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9/2/2022 • 4 min read
We’re happy when any new romantic comedy comes to the big screen. BROS represents something different, and that makes us more excited than usual. This comedy is a collaboration between comedian Billy Eichner, perhaps best known for his hilarious improvised series "Billy on the Street," and director Nicholas Stoller, known for movies like FORGETTING SARAH MARSHALL and NEIGHBORS.
Any rom-com is a relatively rare experience on the big screen, especially lately, but a gay rom-com along the lines of BROS is virtually nonexistent. That makes the movie stand out from minute one. What really draws us in is Eichner‘s personality and comedic talent, and the strong guiding hands of his collaborators. If you haven’t already seen the very funny trailer for BROS, take a look below, and will tell you more about the movie.
Eichner is front and center in this trailer, which sets up his perpetually-single character and the buff, athletic (and equally emotionally unavailable) lawyer who steals his heart. The "he's out of my league" angle is familiar, and it's fun to see the movie playing with core rom-com conventions while also aiming a few jokes at various communities.
Beyond anything else, this trailer sets up a good, funny romance, and that's what we want from a romantic comedy! BROS even references one of the classics, WHEN HARRY MET SALLY. That reference is more than superficial, too, as this new movie features music from Marc Shaiman, the acclaimed songwriter who also produced and arranged music for WHEN HARRY MET SALLY.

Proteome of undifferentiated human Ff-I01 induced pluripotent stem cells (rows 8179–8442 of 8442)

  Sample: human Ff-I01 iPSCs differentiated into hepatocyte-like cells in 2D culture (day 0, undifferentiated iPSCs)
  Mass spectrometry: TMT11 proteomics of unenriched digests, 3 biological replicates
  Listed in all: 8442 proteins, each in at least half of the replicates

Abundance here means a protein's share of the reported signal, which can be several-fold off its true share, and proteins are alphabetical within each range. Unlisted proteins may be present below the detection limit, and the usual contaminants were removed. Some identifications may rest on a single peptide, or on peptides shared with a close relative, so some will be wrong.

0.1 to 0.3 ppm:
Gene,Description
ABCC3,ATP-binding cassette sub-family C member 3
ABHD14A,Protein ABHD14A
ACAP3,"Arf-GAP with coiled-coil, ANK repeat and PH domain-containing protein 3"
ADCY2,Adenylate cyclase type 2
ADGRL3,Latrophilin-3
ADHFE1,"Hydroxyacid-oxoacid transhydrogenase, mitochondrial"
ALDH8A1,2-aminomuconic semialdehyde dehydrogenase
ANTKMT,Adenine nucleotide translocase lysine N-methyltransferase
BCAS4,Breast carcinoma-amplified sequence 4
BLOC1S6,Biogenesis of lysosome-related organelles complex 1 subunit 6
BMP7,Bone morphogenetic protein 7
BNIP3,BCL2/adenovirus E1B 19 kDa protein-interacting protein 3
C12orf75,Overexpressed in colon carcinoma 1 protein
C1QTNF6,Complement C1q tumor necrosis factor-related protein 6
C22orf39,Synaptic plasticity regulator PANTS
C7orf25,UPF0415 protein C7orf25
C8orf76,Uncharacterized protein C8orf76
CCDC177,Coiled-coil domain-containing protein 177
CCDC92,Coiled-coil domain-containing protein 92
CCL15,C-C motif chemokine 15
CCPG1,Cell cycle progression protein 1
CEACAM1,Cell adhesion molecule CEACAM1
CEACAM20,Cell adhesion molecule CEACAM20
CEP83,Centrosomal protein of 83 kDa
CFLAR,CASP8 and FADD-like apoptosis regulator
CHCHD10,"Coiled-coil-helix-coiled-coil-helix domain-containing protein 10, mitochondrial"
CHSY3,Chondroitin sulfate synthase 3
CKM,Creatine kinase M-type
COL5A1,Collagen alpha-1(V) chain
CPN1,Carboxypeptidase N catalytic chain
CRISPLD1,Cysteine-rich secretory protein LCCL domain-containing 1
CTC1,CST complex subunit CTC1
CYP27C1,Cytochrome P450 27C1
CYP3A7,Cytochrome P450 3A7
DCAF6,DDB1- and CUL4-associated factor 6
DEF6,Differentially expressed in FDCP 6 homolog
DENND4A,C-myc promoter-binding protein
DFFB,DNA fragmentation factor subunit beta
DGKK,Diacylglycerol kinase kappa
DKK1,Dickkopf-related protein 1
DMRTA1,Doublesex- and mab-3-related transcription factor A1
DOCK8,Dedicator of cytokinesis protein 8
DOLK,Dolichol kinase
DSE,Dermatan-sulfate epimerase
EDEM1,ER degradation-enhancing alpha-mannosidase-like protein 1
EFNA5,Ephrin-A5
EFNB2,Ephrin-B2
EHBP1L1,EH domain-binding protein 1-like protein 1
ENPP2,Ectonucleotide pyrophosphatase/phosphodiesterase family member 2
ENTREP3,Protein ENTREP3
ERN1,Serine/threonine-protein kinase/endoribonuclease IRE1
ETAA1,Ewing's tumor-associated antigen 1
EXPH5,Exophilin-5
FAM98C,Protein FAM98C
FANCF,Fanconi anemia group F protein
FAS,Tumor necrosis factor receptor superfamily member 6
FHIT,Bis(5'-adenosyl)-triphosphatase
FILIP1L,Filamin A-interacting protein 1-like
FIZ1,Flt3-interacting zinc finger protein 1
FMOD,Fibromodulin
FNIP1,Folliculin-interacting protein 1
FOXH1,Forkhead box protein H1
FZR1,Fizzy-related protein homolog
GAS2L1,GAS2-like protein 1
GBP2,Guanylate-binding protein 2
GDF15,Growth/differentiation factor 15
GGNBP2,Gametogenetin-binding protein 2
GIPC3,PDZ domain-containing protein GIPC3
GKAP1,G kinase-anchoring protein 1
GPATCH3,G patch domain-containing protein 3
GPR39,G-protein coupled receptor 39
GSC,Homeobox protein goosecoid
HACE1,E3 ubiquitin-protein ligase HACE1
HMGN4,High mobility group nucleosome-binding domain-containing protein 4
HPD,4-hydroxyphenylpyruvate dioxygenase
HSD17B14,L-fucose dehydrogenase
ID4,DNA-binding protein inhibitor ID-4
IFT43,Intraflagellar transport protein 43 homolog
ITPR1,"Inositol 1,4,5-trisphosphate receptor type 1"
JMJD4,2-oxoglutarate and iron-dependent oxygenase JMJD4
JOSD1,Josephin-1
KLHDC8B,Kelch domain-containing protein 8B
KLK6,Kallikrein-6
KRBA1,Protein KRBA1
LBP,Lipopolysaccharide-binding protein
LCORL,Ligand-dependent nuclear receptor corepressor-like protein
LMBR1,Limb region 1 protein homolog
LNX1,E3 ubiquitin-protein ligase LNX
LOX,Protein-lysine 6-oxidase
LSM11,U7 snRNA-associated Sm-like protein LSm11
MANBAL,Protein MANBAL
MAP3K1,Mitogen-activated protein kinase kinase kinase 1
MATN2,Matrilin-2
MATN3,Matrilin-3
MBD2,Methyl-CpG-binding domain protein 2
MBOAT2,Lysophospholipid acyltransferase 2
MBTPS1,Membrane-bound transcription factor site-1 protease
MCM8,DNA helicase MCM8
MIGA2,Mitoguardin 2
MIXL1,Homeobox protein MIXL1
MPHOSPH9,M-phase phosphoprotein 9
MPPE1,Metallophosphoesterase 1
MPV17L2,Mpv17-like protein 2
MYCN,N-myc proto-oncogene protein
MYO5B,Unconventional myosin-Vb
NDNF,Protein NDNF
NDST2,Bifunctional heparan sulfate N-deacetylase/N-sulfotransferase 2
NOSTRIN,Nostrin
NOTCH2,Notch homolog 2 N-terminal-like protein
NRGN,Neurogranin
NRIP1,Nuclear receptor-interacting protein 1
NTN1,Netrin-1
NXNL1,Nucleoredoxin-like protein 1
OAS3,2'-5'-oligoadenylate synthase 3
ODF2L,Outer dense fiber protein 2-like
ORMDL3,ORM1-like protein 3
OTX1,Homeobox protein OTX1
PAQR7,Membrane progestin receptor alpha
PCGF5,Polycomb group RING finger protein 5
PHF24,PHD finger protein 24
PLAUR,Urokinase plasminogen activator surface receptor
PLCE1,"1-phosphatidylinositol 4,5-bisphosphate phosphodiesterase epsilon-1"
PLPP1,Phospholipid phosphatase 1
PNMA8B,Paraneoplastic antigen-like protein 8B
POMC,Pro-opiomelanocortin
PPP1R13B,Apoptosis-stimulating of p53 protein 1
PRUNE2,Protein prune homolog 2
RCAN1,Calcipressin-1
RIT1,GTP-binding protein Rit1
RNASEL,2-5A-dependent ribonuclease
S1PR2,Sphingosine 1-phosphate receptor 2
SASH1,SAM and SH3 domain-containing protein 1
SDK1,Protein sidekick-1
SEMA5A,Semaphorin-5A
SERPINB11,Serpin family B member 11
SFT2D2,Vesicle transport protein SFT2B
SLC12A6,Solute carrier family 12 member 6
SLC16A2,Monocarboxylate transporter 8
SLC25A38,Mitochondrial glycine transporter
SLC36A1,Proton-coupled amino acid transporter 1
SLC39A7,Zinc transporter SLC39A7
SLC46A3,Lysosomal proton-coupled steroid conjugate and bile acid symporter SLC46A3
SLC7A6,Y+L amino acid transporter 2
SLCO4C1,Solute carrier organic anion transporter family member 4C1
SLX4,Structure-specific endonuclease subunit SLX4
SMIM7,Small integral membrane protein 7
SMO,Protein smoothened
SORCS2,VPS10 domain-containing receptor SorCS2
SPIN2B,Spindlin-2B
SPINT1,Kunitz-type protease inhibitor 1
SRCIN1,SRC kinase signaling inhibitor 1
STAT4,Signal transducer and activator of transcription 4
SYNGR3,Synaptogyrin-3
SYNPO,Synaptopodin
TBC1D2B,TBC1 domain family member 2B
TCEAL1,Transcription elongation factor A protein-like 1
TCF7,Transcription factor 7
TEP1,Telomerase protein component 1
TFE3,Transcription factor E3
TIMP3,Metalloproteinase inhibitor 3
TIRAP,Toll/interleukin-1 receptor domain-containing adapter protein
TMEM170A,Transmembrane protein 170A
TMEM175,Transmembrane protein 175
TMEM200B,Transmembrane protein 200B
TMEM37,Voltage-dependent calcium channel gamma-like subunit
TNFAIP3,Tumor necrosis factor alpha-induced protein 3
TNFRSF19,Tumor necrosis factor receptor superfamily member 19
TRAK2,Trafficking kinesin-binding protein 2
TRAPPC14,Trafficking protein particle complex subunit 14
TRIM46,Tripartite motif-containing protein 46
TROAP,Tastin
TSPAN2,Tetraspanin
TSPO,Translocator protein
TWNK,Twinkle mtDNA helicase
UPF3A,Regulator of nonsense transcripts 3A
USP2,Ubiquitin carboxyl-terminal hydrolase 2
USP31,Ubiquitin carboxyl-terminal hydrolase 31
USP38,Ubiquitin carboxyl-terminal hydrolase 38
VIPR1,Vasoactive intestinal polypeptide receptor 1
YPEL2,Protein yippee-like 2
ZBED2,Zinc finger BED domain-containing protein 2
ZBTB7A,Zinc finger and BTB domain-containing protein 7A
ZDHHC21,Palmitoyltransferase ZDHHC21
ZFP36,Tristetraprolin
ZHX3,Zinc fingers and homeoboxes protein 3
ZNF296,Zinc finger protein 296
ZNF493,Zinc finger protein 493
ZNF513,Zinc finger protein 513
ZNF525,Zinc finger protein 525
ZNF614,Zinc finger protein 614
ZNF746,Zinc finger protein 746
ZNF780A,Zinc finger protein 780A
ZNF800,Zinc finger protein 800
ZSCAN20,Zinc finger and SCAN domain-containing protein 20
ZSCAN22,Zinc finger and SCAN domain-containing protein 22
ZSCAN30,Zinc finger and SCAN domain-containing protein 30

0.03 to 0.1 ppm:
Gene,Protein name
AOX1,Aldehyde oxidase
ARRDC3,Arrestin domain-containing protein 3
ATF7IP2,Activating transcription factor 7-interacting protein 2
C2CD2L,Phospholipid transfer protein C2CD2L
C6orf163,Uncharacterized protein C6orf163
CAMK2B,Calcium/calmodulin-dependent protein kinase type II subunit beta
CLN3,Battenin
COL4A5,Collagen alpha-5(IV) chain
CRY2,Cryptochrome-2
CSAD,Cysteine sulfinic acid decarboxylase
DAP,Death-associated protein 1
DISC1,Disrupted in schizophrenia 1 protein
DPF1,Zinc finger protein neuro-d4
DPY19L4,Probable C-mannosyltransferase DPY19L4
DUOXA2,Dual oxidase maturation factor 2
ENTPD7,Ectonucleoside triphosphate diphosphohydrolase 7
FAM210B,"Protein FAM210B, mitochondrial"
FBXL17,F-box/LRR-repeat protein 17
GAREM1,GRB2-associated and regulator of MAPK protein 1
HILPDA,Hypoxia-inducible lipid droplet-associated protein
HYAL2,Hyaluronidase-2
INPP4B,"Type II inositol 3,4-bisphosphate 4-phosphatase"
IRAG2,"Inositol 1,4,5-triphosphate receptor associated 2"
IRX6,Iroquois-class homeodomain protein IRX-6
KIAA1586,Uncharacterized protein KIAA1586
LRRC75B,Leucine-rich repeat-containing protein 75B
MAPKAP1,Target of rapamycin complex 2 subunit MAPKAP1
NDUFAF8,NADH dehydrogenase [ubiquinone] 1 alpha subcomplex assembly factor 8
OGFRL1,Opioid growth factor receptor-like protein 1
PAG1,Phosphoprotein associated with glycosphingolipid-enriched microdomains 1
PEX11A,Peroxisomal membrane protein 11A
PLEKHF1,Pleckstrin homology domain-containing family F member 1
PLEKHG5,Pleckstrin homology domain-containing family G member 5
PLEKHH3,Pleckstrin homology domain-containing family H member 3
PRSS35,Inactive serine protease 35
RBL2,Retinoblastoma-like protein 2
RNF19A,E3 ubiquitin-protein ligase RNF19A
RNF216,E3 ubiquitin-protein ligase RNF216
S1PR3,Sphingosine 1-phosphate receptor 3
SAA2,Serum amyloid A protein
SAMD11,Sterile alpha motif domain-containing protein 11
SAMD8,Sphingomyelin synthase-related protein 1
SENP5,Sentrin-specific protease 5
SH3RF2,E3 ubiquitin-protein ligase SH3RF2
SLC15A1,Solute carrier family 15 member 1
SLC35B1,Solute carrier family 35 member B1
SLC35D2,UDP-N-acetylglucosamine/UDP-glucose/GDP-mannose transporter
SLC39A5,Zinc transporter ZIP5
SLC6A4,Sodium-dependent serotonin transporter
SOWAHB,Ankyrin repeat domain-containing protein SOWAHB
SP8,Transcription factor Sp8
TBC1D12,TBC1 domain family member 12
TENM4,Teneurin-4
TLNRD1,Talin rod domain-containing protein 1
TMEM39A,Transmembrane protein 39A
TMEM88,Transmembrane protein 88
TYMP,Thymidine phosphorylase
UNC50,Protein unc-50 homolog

Eichner and director Nicholas Stoller co-wrote the screenplay, and by all accounts, Stoller's efforts are successful in facilitating the blow-up of Eichner's comic personality to movie size. This isn't Eichner's first time on the big screen, of course, but most of his roles have been voice acting in animated movies (THE LION KING, THE ANGRY BIRDS MOVIE). He did appear in Stoller's NEIGHBORS 2, however, perhaps teeing up this collaboration.
The general tone of Eichner's comedy is well-suited for a classic rom-com lead, too. On "Billy on the Street" he could be manic, confrontational, and impatient — all in the service of creating unpredictable and fast-paced real-world encounters. The same qualities are muted in BROS, but the central voice of Eichner's comedy remains consistent.
Part of that voice, of course, is Eichner's vibrant representation of gay life. It's a core aspect of "Billy on the Street," and is central to BROS, too. And while the movie even features a meta aspect in which the main character is courted to write a mainstream gay rom-com, there's a real heart at the center of this movie — and that makes BROS more than a meta-satire.
All images courtesy of Universal Pictures.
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